It's a vaccine to combat a disease that causes severe birth defects and miscarriages in livestock - and it is going on sale in Britain for the first time.
It's welcome news for the region's farmers who've become increasingly concerned about the spread of the Schmallenberg virus in cattle and sheep. Latest figures showed more than 1,500 cases of it across the country.
Penny Silvester speaks to farmer David Barber, John Fishwick from Royal Veterinary College and Alick Simmons Deputy Chief Veterinary Officer.
Farmers have told ITV News Meridian that anything which can prevent the spread of the Schmallenberg virus would be very welcome because the disease 'devastated livestock in the South'.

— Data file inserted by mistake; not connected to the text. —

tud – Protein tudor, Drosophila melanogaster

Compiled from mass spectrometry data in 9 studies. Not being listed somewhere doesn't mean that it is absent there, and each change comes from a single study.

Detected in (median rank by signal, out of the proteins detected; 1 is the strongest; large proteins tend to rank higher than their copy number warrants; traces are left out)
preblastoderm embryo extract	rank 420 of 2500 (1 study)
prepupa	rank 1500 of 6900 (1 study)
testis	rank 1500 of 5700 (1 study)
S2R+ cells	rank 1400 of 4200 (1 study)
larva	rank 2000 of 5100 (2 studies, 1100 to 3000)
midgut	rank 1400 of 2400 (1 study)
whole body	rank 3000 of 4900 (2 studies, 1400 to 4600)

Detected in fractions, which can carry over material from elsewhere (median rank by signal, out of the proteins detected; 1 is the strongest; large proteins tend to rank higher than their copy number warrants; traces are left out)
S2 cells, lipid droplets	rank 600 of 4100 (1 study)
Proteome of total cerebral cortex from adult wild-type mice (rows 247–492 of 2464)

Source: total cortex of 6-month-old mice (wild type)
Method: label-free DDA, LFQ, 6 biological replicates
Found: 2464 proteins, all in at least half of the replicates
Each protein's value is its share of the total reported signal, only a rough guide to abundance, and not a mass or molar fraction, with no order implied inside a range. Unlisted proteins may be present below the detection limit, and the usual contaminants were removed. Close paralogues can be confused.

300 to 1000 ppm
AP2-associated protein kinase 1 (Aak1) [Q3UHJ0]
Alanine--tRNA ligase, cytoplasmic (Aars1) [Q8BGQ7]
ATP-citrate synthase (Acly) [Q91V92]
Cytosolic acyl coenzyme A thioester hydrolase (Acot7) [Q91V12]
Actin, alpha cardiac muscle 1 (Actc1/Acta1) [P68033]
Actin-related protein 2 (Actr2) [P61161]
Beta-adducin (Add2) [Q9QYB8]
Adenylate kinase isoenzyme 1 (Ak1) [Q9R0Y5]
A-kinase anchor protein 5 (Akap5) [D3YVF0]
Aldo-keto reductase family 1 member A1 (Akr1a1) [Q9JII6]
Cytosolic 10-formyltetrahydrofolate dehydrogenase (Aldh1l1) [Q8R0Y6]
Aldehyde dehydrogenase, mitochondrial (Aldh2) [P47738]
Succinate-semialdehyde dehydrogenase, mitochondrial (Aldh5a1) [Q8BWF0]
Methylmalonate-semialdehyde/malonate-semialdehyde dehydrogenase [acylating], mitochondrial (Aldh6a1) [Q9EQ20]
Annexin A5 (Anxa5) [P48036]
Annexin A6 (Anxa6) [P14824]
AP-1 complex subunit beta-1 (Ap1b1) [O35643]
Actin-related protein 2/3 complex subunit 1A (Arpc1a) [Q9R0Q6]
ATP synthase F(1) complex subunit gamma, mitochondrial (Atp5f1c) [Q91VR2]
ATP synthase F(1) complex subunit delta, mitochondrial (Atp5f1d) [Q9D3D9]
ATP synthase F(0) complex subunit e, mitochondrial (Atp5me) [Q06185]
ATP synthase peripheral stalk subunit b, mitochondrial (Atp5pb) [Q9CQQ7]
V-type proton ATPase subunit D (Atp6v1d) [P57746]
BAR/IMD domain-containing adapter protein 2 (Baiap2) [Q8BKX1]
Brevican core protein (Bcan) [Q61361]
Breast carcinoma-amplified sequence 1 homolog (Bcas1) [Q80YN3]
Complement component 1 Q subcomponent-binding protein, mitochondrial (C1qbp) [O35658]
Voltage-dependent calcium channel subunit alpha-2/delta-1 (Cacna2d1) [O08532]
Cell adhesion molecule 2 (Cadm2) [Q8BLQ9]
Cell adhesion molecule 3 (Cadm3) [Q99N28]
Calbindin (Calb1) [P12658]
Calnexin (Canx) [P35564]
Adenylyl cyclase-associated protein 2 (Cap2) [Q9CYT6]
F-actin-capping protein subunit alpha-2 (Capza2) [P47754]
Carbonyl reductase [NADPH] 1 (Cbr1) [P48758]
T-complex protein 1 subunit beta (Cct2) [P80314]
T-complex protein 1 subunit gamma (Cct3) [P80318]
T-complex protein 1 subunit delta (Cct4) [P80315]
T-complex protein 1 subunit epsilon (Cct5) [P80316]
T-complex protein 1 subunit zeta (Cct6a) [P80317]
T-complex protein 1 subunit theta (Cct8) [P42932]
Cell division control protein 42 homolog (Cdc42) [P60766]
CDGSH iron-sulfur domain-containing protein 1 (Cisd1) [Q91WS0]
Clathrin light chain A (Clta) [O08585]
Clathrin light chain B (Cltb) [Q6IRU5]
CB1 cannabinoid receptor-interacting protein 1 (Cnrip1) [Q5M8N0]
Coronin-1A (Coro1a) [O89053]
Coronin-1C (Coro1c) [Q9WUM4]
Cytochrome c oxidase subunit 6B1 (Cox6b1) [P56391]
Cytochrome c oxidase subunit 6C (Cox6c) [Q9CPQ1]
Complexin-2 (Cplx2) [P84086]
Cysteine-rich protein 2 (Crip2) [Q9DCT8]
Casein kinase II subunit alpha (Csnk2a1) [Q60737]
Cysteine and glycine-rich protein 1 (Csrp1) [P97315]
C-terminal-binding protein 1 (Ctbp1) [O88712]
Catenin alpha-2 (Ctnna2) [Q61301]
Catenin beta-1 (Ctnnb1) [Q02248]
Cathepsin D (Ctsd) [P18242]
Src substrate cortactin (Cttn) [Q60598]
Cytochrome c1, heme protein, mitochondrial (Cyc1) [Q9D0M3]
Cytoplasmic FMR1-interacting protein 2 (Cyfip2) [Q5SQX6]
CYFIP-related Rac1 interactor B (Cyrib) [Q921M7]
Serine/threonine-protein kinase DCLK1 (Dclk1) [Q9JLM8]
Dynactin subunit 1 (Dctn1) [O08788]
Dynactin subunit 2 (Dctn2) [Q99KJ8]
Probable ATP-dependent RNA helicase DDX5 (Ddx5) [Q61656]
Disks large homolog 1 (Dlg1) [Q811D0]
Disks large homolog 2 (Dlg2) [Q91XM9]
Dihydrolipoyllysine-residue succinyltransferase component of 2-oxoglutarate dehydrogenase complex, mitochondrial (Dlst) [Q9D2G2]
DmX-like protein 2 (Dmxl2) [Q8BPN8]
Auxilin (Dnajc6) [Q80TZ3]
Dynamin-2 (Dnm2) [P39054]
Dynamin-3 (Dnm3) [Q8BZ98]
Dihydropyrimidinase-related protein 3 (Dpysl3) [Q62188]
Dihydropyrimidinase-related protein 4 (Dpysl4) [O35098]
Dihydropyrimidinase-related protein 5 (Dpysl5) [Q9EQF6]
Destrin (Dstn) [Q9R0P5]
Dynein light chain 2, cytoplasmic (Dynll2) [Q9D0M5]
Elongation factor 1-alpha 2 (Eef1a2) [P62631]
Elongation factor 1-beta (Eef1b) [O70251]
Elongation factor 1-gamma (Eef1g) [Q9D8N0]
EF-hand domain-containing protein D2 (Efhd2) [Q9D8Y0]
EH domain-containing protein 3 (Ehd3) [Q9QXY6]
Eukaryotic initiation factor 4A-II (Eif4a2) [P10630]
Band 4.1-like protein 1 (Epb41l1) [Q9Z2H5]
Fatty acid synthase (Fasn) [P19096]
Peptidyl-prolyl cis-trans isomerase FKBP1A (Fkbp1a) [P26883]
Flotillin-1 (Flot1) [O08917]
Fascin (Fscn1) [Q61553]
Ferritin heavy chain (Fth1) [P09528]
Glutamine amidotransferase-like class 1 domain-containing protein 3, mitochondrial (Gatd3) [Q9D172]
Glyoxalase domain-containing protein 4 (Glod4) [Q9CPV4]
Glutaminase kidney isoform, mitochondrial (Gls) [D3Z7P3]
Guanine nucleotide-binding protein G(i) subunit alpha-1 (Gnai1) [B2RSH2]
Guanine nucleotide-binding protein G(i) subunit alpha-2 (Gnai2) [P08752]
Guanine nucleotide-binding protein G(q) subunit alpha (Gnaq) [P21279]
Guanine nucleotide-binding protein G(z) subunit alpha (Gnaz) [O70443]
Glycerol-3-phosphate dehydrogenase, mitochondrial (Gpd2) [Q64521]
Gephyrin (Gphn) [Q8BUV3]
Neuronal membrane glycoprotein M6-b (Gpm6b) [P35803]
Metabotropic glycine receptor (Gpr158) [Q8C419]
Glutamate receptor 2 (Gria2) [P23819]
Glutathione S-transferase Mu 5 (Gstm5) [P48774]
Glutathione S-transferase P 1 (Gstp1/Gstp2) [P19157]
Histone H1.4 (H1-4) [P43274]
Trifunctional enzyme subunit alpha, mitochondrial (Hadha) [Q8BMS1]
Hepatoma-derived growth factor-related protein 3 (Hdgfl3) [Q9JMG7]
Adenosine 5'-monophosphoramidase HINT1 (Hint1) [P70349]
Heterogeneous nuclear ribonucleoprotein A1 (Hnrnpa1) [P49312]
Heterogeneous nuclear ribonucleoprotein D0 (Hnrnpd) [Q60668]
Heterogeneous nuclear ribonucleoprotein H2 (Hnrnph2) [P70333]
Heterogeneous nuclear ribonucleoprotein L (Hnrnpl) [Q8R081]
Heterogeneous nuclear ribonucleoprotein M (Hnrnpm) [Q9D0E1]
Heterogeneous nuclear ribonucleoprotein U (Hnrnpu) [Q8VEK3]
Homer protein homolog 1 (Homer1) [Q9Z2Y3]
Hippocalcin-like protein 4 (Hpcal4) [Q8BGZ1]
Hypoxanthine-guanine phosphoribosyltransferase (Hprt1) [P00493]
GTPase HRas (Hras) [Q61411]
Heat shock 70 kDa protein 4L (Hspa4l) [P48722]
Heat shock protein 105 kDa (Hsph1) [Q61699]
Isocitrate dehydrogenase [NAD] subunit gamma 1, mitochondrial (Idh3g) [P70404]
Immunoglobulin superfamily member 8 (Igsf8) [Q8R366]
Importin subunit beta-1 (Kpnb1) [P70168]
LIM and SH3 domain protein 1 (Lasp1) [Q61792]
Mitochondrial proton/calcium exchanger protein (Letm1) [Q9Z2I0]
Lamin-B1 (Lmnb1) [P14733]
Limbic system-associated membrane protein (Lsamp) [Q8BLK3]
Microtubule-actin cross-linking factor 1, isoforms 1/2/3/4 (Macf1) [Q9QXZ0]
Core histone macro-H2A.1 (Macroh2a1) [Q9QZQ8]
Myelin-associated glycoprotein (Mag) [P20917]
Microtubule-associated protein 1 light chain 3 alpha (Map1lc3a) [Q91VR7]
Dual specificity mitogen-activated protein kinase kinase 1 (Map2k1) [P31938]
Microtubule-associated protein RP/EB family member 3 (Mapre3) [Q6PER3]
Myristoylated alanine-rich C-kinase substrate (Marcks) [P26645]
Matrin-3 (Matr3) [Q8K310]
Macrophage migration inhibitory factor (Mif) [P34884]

At the beginning of this year more than 50 farms across the Meridian regions were reporting symptoms of the virus.
Farmers in the South and South East say they are optimistic that a new vaccine will help stop the spread of a deadly disease which causes severe birth defects and miscarriages in livestock.
Schmallenberg virus, which emerged in the Netherlands and Germany in 2011 and has been seen in cattle and sheep in the UK since early 2012, has been identified on more than 1,700 farms across the country.